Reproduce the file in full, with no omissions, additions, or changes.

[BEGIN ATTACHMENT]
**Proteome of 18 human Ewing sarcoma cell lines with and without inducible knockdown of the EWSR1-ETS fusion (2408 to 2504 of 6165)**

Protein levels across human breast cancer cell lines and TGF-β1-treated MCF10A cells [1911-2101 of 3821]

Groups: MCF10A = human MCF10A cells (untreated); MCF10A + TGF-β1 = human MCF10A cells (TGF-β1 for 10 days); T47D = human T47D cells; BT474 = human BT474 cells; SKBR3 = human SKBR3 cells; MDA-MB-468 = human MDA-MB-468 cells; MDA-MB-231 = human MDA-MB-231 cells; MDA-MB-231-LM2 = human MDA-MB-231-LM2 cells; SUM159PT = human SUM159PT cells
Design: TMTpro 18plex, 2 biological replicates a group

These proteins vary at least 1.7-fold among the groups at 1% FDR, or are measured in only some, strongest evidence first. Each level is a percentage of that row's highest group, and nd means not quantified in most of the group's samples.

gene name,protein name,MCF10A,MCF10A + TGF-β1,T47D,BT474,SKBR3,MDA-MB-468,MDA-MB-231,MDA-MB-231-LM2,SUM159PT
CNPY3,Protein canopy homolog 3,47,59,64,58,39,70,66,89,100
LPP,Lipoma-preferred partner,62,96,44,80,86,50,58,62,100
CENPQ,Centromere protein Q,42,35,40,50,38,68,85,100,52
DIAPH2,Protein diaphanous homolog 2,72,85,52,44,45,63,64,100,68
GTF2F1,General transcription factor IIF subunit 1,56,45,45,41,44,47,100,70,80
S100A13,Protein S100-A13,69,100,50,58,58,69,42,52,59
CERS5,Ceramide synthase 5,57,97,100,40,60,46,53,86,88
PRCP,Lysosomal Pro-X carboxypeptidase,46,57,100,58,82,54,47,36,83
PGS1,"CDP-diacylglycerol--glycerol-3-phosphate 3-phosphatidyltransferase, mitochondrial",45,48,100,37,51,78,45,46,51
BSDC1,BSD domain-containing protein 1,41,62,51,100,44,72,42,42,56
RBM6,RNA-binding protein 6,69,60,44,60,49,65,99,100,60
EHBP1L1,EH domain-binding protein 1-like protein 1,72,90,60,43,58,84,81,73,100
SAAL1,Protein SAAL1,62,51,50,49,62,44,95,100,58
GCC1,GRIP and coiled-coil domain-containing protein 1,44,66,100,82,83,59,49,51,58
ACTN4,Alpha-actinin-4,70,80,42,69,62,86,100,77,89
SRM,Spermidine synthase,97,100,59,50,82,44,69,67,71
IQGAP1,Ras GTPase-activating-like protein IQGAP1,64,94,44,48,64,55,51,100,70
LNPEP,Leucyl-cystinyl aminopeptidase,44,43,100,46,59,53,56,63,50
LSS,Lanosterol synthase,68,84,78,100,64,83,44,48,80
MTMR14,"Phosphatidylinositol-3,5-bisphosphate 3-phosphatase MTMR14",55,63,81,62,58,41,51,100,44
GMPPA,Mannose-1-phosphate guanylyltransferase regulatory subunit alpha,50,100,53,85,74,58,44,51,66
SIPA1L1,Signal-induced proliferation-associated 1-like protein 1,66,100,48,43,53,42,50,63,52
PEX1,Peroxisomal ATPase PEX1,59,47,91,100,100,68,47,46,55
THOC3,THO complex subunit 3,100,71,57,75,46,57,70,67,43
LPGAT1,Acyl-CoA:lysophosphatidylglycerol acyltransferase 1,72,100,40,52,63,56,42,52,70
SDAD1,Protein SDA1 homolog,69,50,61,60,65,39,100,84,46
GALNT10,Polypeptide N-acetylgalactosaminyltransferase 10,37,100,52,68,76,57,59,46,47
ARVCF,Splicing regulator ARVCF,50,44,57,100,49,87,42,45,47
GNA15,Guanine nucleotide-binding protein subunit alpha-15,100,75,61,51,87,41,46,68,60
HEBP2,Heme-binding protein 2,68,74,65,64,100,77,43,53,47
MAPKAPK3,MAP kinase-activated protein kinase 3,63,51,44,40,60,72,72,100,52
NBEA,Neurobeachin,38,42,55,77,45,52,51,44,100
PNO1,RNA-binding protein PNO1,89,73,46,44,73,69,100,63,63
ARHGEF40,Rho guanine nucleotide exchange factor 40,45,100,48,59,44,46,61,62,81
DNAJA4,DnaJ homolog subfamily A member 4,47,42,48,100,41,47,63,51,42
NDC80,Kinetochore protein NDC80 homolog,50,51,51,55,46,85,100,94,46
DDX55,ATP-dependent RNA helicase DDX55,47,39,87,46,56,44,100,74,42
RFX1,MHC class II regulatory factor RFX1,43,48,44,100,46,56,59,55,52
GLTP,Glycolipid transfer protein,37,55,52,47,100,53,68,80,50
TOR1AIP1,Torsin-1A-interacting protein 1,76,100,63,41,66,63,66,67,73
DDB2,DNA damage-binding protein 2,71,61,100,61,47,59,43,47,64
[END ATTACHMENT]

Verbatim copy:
**Proteome of 18 human Ewing sarcoma cell lines with and without inducible knockdown of the EWSR1-ETS fusion (2408 to 2504 of 6165)**

Protein levels across human breast cancer cell lines and TGF-β1-treated MCF10A cells [1911-2101 of 3821]

Groups: MCF10A = human MCF10A cells (untreated); MCF10A + TGF-β1 = human MCF10A cells (TGF-β1 for 10 days); T47D = human T47D cells; BT474 = human BT474 cells; SKBR3 = human SKBR3 cells; MDA-MB-468 = human MDA-MB-468 cells; MDA-MB-231 = human MDA-MB-231 cells; MDA-MB-231-LM2 = human MDA-MB-231-LM2 cells; SUM159PT = human SUM159PT cells
Design: TMTpro 18plex, 2 biological replicates a group

These proteins vary at least 1.7-fold among the groups at 1% FDR, or are measured in only some, strongest evidence first. Each level is a percentage of that row's highest group, and nd means not quantified in most of the group's samples.

gene name,protein name,MCF10A,MCF10A + TGF-β1,T47D,BT474,SKBR3,MDA-MB-468,MDA-MB-231,MDA-MB-231-LM2,SUM159PT
CNPY3,Protein canopy homolog 3,47,59,64,58,39,70,66,89,100
LPP,Lipoma-preferred partner,62,96,44,80,86,50,58,62,100
CENPQ,Centromere protein Q,42,35,40,50,38,68,85,100,52
DIAPH2,Protein diaphanous homolog 2,72,85,52,44,45,63,64,100,68
GTF2F1,General transcription factor IIF subunit 1,56,45,45,41,44,47,100,70,80
S100A13,Protein S100-A13,69,100,50,58,58,69,42,52,59
CERS5,Ceramide synthase 5,57,97,100,40,60,46,53,86,88
PRCP,Lysosomal Pro-X carboxypeptidase,46,57,100,58,82,54,47,36,83
PGS1,"CDP-diacylglycerol--glycerol-3-phosphate 3-phosphatidyltransferase, mitochondrial",45,48,100,37,51,78,45,46,51
BSDC1,BSD domain-containing protein 1,41,62,51,100,44,72,42,42,56
RBM6,RNA-binding protein 6,69,60,44,60,49,65,99,100,60
EHBP1L1,EH domain-binding protein 1-like protein 1,72,90,60,43,58,84,81,73,100
SAAL1,Protein SAAL1,62,51,50,49,62,44,95,100,58
GCC1,GRIP and coiled-coil domain-containing protein 1,44,66,100,82,83,59,49,51,58
ACTN4,Alpha-actinin-4,70,80,42,69,62,86,100,77,89
SRM,Spermidine synthase,97,100,59,50,82,44,69,67,71
IQGAP1,Ras GTPase-activating-like protein IQGAP1,64,94,44,48,64,55,51,100,70
LNPEP,Leucyl-cystinyl aminopeptidase,44,43,100,46,59,53,56,63,50
LSS,Lanosterol synthase,68,84,78,100,64,83,44,48,80
MTMR14,"Phosphatidylinositol-3,5-bisphosphate 3-phosphatase MTMR14",55,63,81,62,58,41,51,100,44
GMPPA,Mannose-1-phosphate guanylyltransferase regulatory subunit alpha,50,100,53,85,74,58,44,51,66
SIPA1L1,Signal-induced proliferation-associated 1-like protein 1,66,100,48,43,53,42,50,63,52
PEX1,Peroxisomal ATPase PEX1,59,47,91,100,100,68,47,46,55
THOC3,THO complex subunit 3,100,71,57,75,46,57,70,67,43
LPGAT1,Acyl-CoA:lysophosphatidylglycerol acyltransferase 1,72,100,40,52,63,56,42,52,70
SDAD1,Protein SDA1 homolog,69,50,61,60,65,39,100,84,46
GALNT10,Polypeptide N-acetylgalactosaminyltransferase 10,37,100,52,68,76,57,59,46,47
ARVCF,Splicing regulator ARVCF,50,44,57,100,49,87,42,45,47
GNA15,Guanine nucleotide-binding protein subunit alpha-15,100,75,61,51,87,41,46,68,60
HEBP2,Heme-binding protein 2,68,74,65,64,100,77,43,53,47
MAPKAPK3,MAP kinase-activated protein kinase 3,63,51,44,40,60,72,72,100,52
NBEA,Neurobeachin,38,42,55,77,45,52,51,44,100
PNO1,RNA-binding protein PNO1,89,73,46,44,73,69,100,63,63
ARHGEF40,Rho guanine nucleotide exchange factor 40,45,100,48,59,44,46,61,62,81
DNAJA4,DnaJ homolog subfamily A member 4,47,42,48,100,41,47,63,51,42
NDC80,Kinetochore protein NDC80 homolog,50,51,51,55,46,85,100,94,46
DDX55,ATP-dependent RNA helicase DDX55,47,39,87,46,56,44,100,74,42
RFX1,MHC class II regulatory factor RFX1,43,48,44,100,46,56,59,55,52
GLTP,Glycolipid transfer protein,37,55,52,47,100,53,68,80,50
TOR1AIP1,Torsin-1A-interacting protein 1,76,100,63,41,66,63,66,67,73
DDB2,DNA damage-binding protein 2,71,61,100,61,47,59,43,47,64